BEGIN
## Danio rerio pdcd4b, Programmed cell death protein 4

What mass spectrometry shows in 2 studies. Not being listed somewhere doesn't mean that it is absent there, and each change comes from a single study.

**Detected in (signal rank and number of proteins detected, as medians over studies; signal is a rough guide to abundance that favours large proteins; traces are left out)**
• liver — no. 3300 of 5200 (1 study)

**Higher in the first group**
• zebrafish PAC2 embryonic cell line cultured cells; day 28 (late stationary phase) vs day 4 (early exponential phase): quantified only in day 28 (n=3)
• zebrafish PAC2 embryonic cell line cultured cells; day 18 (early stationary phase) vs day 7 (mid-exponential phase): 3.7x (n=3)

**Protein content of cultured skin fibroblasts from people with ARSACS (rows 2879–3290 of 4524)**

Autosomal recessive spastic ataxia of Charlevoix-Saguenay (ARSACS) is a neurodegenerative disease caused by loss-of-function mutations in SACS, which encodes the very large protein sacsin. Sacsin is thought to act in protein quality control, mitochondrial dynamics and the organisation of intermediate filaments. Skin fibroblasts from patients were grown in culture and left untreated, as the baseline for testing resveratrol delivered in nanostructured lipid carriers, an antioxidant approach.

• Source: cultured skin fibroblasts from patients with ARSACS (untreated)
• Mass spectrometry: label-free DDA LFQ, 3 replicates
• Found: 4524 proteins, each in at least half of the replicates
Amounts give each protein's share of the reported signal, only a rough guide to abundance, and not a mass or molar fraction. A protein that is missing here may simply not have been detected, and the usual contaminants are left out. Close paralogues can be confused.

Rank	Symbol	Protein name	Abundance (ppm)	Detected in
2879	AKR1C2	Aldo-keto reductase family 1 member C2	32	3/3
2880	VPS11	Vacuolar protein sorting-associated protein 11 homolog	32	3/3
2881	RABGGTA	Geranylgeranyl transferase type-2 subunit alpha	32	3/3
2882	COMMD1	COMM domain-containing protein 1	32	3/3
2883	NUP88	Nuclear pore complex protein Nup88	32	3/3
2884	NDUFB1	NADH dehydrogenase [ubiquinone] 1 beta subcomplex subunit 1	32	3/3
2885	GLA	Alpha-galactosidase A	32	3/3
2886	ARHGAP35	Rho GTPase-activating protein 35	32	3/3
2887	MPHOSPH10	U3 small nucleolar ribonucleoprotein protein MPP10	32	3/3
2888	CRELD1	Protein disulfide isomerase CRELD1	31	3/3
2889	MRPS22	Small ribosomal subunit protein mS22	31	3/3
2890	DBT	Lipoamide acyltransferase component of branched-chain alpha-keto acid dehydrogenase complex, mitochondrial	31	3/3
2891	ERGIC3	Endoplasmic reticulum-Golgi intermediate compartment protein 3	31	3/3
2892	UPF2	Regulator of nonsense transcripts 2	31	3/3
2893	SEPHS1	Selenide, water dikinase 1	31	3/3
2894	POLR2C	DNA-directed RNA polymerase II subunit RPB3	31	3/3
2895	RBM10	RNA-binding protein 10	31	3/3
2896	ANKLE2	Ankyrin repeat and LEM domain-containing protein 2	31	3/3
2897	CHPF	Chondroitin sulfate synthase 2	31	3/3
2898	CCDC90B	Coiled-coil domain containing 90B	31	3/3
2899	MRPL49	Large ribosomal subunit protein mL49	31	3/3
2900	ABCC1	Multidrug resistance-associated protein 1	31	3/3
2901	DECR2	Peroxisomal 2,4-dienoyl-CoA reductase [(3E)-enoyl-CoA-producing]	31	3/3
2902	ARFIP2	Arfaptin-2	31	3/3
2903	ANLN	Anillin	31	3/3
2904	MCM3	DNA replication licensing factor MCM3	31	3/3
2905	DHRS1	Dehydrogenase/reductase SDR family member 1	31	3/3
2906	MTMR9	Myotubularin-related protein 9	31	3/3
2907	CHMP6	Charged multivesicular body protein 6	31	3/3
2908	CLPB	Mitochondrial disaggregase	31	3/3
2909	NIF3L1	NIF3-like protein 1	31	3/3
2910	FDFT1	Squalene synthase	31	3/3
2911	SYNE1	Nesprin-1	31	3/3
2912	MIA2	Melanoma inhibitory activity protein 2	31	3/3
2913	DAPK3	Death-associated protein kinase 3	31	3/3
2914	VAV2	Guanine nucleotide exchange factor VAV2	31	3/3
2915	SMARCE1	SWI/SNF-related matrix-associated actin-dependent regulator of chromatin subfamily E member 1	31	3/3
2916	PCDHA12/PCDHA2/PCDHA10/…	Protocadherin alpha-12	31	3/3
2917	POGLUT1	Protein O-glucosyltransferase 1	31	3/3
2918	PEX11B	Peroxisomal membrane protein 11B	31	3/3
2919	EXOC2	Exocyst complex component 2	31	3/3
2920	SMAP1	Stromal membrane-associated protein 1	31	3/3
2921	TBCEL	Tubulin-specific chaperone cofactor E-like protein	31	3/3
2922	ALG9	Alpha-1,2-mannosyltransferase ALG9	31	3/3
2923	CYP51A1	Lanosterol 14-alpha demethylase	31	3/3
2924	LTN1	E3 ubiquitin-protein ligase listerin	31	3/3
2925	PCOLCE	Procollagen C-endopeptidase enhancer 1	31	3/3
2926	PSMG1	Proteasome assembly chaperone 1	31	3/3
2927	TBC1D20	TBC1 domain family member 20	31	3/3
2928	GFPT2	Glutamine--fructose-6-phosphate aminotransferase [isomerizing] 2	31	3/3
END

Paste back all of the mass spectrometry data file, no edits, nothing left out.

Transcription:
## Danio rerio pdcd4b, Programmed cell death protein 4

What mass spectrometry shows in 2 studies. Not being listed somewhere doesn't mean that it is absent there, and each change comes from a single study.

**Detected in (signal rank and number of proteins detected, as medians over studies; signal is a rough guide to abundance that favours large proteins; traces are left out)**
• liver — no. 3300 of 5200 (1 study)

**Higher in the first group**
• zebrafish PAC2 embryonic cell line cultured cells; day 28 (late stationary phase) vs day 4 (early exponential phase): quantified only in day 28 (n=3)
• zebrafish PAC2 embryonic cell line cultured cells; day 18 (early stationary phase) vs day 7 (mid-exponential phase): 3.7x (n=3)

**Protein content of cultured skin fibroblasts from people with ARSACS (rows 2879–3290 of 4524)**

Autosomal recessive spastic ataxia of Charlevoix-Saguenay (ARSACS) is a neurodegenerative disease caused by loss-of-function mutations in SACS, which encodes the very large protein sacsin. Sacsin is thought to act in protein quality control, mitochondrial dynamics and the organisation of intermediate filaments. Skin fibroblasts from patients were grown in culture and left untreated, as the baseline for testing resveratrol delivered in nanostructured lipid carriers, an antioxidant approach.

• Source: cultured skin fibroblasts from patients with ARSACS (untreated)
• Mass spectrometry: label-free DDA LFQ, 3 replicates
• Found: 4524 proteins, each in at least half of the replicates
Amounts give each protein's share of the reported signal, only a rough guide to abundance, and not a mass or molar fraction. A protein that is missing here may simply not have been detected, and the usual contaminants are left out. Close paralogues can be confused.

Rank	Symbol	Protein name	Abundance (ppm)	Detected in
2879	AKR1C2	Aldo-keto reductase family 1 member C2	32	3/3
2880	VPS11	Vacuolar protein sorting-associated protein 11 homolog	32	3/3
2881	RABGGTA	Geranylgeranyl transferase type-2 subunit alpha	32	3/3
2882	COMMD1	COMM domain-containing protein 1	32	3/3
2883	NUP88	Nuclear pore complex protein Nup88	32	3/3
2884	NDUFB1	NADH dehydrogenase [ubiquinone] 1 beta subcomplex subunit 1	32	3/3
2885	GLA	Alpha-galactosidase A	32	3/3
2886	ARHGAP35	Rho GTPase-activating protein 35	32	3/3
2887	MPHOSPH10	U3 small nucleolar ribonucleoprotein protein MPP10	32	3/3
2888	CRELD1	Protein disulfide isomerase CRELD1	31	3/3
2889	MRPS22	Small ribosomal subunit protein mS22	31	3/3
2890	DBT	Lipoamide acyltransferase component of branched-chain alpha-keto acid dehydrogenase complex, mitochondrial	31	3/3
2891	ERGIC3	Endoplasmic reticulum-Golgi intermediate compartment protein 3	31	3/3
2892	UPF2	Regulator of nonsense transcripts 2	31	3/3
2893	SEPHS1	Selenide, water dikinase 1	31	3/3
2894	POLR2C	DNA-directed RNA polymerase II subunit RPB3	31	3/3
2895	RBM10	RNA-binding protein 10	31	3/3
2896	ANKLE2	Ankyrin repeat and LEM domain-containing protein 2	31	3/3
2897	CHPF	Chondroitin sulfate synthase 2	31	3/3
2898	CCDC90B	Coiled-coil domain containing 90B	31	3/3
2899	MRPL49	Large ribosomal subunit protein mL49	31	3/3
2900	ABCC1	Multidrug resistance-associated protein 1	31	3/3
2901	DECR2	Peroxisomal 2,4-dienoyl-CoA reductase [(3E)-enoyl-CoA-producing]	31	3/3
2902	ARFIP2	Arfaptin-2	31	3/3
2903	ANLN	Anillin	31	3/3
2904	MCM3	DNA replication licensing factor MCM3	31	3/3
2905	DHRS1	Dehydrogenase/reductase SDR family member 1	31	3/3
2906	MTMR9	Myotubularin-related protein 9	31	3/3
2907	CHMP6	Charged multivesicular body protein 6	31	3/3
2908	CLPB	Mitochondrial disaggregase	31	3/3
2909	NIF3L1	NIF3-like protein 1	31	3/3
2910	FDFT1	Squalene synthase	31	3/3
2911	SYNE1	Nesprin-1	31	3/3
2912	MIA2	Melanoma inhibitory activity protein 2	31	3/3
2913	DAPK3	Death-associated protein kinase 3	31	3/3
2914	VAV2	Guanine nucleotide exchange factor VAV2	31	3/3
2915	SMARCE1	SWI/SNF-related matrix-associated actin-dependent regulator of chromatin subfamily E member 1	31	3/3
2916	PCDHA12/PCDHA2/PCDHA10/…	Protocadherin alpha-12	31	3/3
2917	POGLUT1	Protein O-glucosyltransferase 1	31	3/3
2918	PEX11B	Peroxisomal membrane protein 11B	31	3/3
2919	EXOC2	Exocyst complex component 2	31	3/3
2920	SMAP1	Stromal membrane-associated protein 1	31	3/3
2921	TBCEL	Tubulin-specific chaperone cofactor E-like protein	31	3/3
2922	ALG9	Alpha-1,2-mannosyltransferase ALG9	31	3/3
2923	CYP51A1	Lanosterol 14-alpha demethylase	31	3/3
2924	LTN1	E3 ubiquitin-protein ligase listerin	31	3/3
2925	PCOLCE	Procollagen C-endopeptidase enhancer 1	31	3/3
2926	PSMG1	Proteasome assembly chaperone 1	31	3/3
2927	TBC1D20	TBC1 domain family member 20	31	3/3
2928	GFPT2	Glutamine--fructose-6-phosphate aminotransferase [isomerizing] 2	31	3/3